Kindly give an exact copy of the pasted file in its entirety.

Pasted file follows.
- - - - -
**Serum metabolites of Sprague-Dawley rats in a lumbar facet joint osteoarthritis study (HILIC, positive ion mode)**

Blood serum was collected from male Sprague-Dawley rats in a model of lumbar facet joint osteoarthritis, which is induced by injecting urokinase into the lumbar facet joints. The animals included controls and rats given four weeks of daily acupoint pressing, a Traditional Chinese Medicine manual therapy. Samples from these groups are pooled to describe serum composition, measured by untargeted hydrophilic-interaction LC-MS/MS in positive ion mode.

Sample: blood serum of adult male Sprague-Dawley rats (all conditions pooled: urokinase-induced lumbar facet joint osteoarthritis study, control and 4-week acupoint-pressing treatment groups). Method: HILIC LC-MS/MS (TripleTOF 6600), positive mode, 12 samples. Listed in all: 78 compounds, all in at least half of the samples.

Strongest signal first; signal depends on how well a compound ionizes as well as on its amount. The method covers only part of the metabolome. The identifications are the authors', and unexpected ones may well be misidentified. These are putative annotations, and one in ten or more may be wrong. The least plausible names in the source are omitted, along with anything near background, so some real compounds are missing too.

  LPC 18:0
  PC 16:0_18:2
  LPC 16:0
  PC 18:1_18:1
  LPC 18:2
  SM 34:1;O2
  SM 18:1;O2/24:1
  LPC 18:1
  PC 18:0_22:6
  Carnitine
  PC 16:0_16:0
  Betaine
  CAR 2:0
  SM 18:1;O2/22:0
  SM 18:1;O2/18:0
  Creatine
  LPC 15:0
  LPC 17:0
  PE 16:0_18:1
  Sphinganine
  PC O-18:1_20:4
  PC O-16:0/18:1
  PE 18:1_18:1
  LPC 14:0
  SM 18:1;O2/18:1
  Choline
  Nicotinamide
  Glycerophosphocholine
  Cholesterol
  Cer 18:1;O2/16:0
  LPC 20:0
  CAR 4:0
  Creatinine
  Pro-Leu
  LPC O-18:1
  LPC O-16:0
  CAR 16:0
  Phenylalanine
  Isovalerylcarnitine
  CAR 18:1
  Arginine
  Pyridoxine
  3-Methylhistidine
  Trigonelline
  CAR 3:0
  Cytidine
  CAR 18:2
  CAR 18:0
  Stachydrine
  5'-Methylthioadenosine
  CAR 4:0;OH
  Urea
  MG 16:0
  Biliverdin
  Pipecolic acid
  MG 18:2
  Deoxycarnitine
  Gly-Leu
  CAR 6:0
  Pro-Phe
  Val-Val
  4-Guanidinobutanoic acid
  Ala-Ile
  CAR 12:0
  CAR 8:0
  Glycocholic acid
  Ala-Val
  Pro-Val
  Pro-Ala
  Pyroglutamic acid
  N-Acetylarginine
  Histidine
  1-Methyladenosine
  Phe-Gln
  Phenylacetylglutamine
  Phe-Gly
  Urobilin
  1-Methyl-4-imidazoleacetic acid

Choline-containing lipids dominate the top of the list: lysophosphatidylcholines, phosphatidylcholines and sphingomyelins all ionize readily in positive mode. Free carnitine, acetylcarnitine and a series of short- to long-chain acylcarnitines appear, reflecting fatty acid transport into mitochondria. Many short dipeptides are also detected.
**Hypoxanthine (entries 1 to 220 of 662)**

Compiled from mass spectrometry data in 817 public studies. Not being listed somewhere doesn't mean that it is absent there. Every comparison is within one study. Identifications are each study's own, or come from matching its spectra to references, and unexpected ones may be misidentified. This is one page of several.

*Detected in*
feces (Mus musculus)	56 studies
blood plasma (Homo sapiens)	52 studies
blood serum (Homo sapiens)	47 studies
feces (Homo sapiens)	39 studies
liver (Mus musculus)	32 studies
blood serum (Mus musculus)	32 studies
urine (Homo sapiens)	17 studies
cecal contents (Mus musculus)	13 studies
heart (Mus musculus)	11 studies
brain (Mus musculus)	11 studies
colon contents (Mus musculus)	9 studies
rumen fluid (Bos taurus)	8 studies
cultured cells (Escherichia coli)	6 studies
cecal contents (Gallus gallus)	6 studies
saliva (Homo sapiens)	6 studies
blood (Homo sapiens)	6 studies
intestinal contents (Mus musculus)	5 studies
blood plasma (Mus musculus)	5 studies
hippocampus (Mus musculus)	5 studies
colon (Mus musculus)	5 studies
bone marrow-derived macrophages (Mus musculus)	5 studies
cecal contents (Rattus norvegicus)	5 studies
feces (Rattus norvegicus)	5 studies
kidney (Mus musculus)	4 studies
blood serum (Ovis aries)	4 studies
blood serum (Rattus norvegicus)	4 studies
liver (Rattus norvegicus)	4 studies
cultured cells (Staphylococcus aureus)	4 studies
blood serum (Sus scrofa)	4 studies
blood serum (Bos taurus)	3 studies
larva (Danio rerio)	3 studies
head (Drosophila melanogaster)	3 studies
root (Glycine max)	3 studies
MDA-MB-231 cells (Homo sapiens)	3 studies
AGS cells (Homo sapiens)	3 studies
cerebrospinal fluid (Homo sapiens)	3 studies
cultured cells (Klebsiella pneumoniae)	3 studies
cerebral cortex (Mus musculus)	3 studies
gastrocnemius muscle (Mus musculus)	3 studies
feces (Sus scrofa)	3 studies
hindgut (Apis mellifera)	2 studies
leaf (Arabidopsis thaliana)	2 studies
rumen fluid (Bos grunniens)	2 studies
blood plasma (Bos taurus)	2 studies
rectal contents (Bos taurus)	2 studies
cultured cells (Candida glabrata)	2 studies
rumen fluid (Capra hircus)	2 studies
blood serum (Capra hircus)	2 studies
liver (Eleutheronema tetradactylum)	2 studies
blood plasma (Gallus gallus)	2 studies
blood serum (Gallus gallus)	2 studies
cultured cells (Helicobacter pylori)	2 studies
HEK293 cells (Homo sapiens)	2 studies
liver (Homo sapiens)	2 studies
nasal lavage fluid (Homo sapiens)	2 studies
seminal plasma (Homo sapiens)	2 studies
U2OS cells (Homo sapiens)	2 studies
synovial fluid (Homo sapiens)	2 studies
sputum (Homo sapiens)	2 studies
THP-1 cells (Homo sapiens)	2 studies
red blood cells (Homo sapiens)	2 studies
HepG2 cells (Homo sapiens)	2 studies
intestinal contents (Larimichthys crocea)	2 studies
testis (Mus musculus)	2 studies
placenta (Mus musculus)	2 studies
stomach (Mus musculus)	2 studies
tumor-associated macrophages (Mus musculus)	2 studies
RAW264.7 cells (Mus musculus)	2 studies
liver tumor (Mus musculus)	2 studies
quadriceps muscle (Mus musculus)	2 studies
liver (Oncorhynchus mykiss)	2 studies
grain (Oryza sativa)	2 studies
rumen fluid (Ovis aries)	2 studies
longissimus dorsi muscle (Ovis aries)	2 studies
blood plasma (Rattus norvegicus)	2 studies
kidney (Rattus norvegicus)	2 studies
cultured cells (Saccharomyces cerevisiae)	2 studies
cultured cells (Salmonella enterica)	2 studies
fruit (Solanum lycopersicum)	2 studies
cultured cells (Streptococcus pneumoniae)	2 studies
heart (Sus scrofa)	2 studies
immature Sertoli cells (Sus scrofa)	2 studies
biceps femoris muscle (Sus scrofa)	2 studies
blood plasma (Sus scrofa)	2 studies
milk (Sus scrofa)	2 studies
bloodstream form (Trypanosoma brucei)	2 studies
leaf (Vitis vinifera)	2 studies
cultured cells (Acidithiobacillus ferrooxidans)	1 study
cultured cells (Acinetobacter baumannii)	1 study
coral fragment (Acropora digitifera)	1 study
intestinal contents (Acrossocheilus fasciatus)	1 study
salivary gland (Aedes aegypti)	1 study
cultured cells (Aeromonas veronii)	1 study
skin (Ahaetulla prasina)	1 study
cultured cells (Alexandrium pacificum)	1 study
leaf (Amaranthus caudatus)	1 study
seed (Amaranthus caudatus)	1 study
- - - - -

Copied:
**Serum metabolites of Sprague-Dawley rats in a lumbar facet joint osteoarthritis study (HILIC, positive ion mode)**

Blood serum was collected from male Sprague-Dawley rats in a model of lumbar facet joint osteoarthritis, which is induced by injecting urokinase into the lumbar facet joints. The animals included controls and rats given four weeks of daily acupoint pressing, a Traditional Chinese Medicine manual therapy. Samples from these groups are pooled to describe serum composition, measured by untargeted hydrophilic-interaction LC-MS/MS in positive ion mode.

Sample: blood serum of adult male Sprague-Dawley rats (all conditions pooled: urokinase-induced lumbar facet joint osteoarthritis study, control and 4-week acupoint-pressing treatment groups). Method: HILIC LC-MS/MS (TripleTOF 6600), positive mode, 12 samples. Listed in all: 78 compounds, all in at least half of the samples.

Strongest signal first; signal depends on how well a compound ionizes as well as on its amount. The method covers only part of the metabolome. The identifications are the authors', and unexpected ones may well be misidentified. These are putative annotations, and one in ten or more may be wrong. The least plausible names in the source are omitted, along with anything near background, so some real compounds are missing too.

  LPC 18:0
  PC 16:0_18:2
  LPC 16:0
  PC 18:1_18:1
  LPC 18:2
  SM 34:1;O2
  SM 18:1;O2/24:1
  LPC 18:1
  PC 18:0_22:6
  Carnitine
  PC 16:0_16:0
  Betaine
  CAR 2:0
  SM 18:1;O2/22:0
  SM 18:1;O2/18:0
  Creatine
  LPC 15:0
  LPC 17:0
  PE 16:0_18:1
  Sphinganine
  PC O-18:1_20:4
  PC O-16:0/18:1
  PE 18:1_18:1
  LPC 14:0
  SM 18:1;O2/18:1
  Choline
  Nicotinamide
  Glycerophosphocholine
  Cholesterol
  Cer 18:1;O2/16:0
  LPC 20:0
  CAR 4:0
  Creatinine
  Pro-Leu
  LPC O-18:1
  LPC O-16:0
  CAR 16:0
  Phenylalanine
  Isovalerylcarnitine
  CAR 18:1
  Arginine
  Pyridoxine
  3-Methylhistidine
  Trigonelline
  CAR 3:0
  Cytidine
  CAR 18:2
  CAR 18:0
  Stachydrine
  5'-Methylthioadenosine
  CAR 4:0;OH
  Urea
  MG 16:0
  Biliverdin
  Pipecolic acid
  MG 18:2
  Deoxycarnitine
  Gly-Leu
  CAR 6:0
  Pro-Phe
  Val-Val
  4-Guanidinobutanoic acid
  Ala-Ile
  CAR 12:0
  CAR 8:0
  Glycocholic acid
  Ala-Val
  Pro-Val
  Pro-Ala
  Pyroglutamic acid
  N-Acetylarginine
  Histidine
  1-Methyladenosine
  Phe-Gln
  Phenylacetylglutamine
  Phe-Gly
  Urobilin
  1-Methyl-4-imidazoleacetic acid

Choline-containing lipids dominate the top of the list: lysophosphatidylcholines, phosphatidylcholines and sphingomyelins all ionize readily in positive mode. Free carnitine, acetylcarnitine and a series of short- to long-chain acylcarnitines appear, reflecting fatty acid transport into mitochondria. Many short dipeptides are also detected.
**Hypoxanthine (entries 1 to 220 of 662)**

Compiled from mass spectrometry data in 817 public studies. Not being listed somewhere doesn't mean that it is absent there. Every comparison is within one study. Identifications are each study's own, or come from matching its spectra to references, and unexpected ones may be misidentified. This is one page of several.

*Detected in*
feces (Mus musculus)	56 studies
blood plasma (Homo sapiens)	52 studies
blood serum (Homo sapiens)	47 studies
feces (Homo sapiens)	39 studies
liver (Mus musculus)	32 studies
blood serum (Mus musculus)	32 studies
urine (Homo sapiens)	17 studies
cecal contents (Mus musculus)	13 studies
heart (Mus musculus)	11 studies
brain (Mus musculus)	11 studies
colon contents (Mus musculus)	9 studies
rumen fluid (Bos taurus)	8 studies
cultured cells (Escherichia coli)	6 studies
cecal contents (Gallus gallus)	6 studies
saliva (Homo sapiens)	6 studies
blood (Homo sapiens)	6 studies
intestinal contents (Mus musculus)	5 studies
blood plasma (Mus musculus)	5 studies
hippocampus (Mus musculus)	5 studies
colon (Mus musculus)	5 studies
bone marrow-derived macrophages (Mus musculus)	5 studies
cecal contents (Rattus norvegicus)	5 studies
feces (Rattus norvegicus)	5 studies
kidney (Mus musculus)	4 studies
blood serum (Ovis aries)	4 studies
blood serum (Rattus norvegicus)	4 studies
liver (Rattus norvegicus)	4 studies
cultured cells (Staphylococcus aureus)	4 studies
blood serum (Sus scrofa)	4 studies
blood serum (Bos taurus)	3 studies
larva (Danio rerio)	3 studies
head (Drosophila melanogaster)	3 studies
root (Glycine max)	3 studies
MDA-MB-231 cells (Homo sapiens)	3 studies
AGS cells (Homo sapiens)	3 studies
cerebrospinal fluid (Homo sapiens)	3 studies
cultured cells (Klebsiella pneumoniae)	3 studies
cerebral cortex (Mus musculus)	3 studies
gastrocnemius muscle (Mus musculus)	3 studies
feces (Sus scrofa)	3 studies
hindgut (Apis mellifera)	2 studies
leaf (Arabidopsis thaliana)	2 studies
rumen fluid (Bos grunniens)	2 studies
blood plasma (Bos taurus)	2 studies
rectal contents (Bos taurus)	2 studies
cultured cells (Candida glabrata)	2 studies
rumen fluid (Capra hircus)	2 studies
blood serum (Capra hircus)	2 studies
liver (Eleutheronema tetradactylum)	2 studies
blood plasma (Gallus gallus)	2 studies
blood serum (Gallus gallus)	2 studies
cultured cells (Helicobacter pylori)	2 studies
HEK293 cells (Homo sapiens)	2 studies
liver (Homo sapiens)	2 studies
nasal lavage fluid (Homo sapiens)	2 studies
seminal plasma (Homo sapiens)	2 studies
U2OS cells (Homo sapiens)	2 studies
synovial fluid (Homo sapiens)	2 studies
sputum (Homo sapiens)	2 studies
THP-1 cells (Homo sapiens)	2 studies
red blood cells (Homo sapiens)	2 studies
HepG2 cells (Homo sapiens)	2 studies
intestinal contents (Larimichthys crocea)	2 studies
testis (Mus musculus)	2 studies
placenta (Mus musculus)	2 studies
stomach (Mus musculus)	2 studies
tumor-associated macrophages (Mus musculus)	2 studies
RAW264.7 cells (Mus musculus)	2 studies
liver tumor (Mus musculus)	2 studies
quadriceps muscle (Mus musculus)	2 studies
liver (Oncorhynchus mykiss)	2 studies
grain (Oryza sativa)	2 studies
rumen fluid (Ovis aries)	2 studies
longissimus dorsi muscle (Ovis aries)	2 studies
blood plasma (Rattus norvegicus)	2 studies
kidney (Rattus norvegicus)	2 studies
cultured cells (Saccharomyces cerevisiae)	2 studies
cultured cells (Salmonella enterica)	2 studies
fruit (Solanum lycopersicum)	2 studies
cultured cells (Streptococcus pneumoniae)	2 studies
heart (Sus scrofa)	2 studies
immature Sertoli cells (Sus scrofa)	2 studies
biceps femoris muscle (Sus scrofa)	2 studies
blood plasma (Sus scrofa)	2 studies
milk (Sus scrofa)	2 studies
bloodstream form (Trypanosoma brucei)	2 studies
leaf (Vitis vinifera)	2 studies
cultured cells (Acidithiobacillus ferrooxidans)	1 study
cultured cells (Acinetobacter baumannii)	1 study
coral fragment (Acropora digitifera)	1 study
intestinal contents (Acrossocheilus fasciatus)	1 study
salivary gland (Aedes aegypti)	1 study
cultured cells (Aeromonas veronii)	1 study
skin (Ahaetulla prasina)	1 study
cultured cells (Alexandrium pacificum)	1 study
leaf (Amaranthus caudatus)	1 study
seed (Amaranthus caudatus)	1 study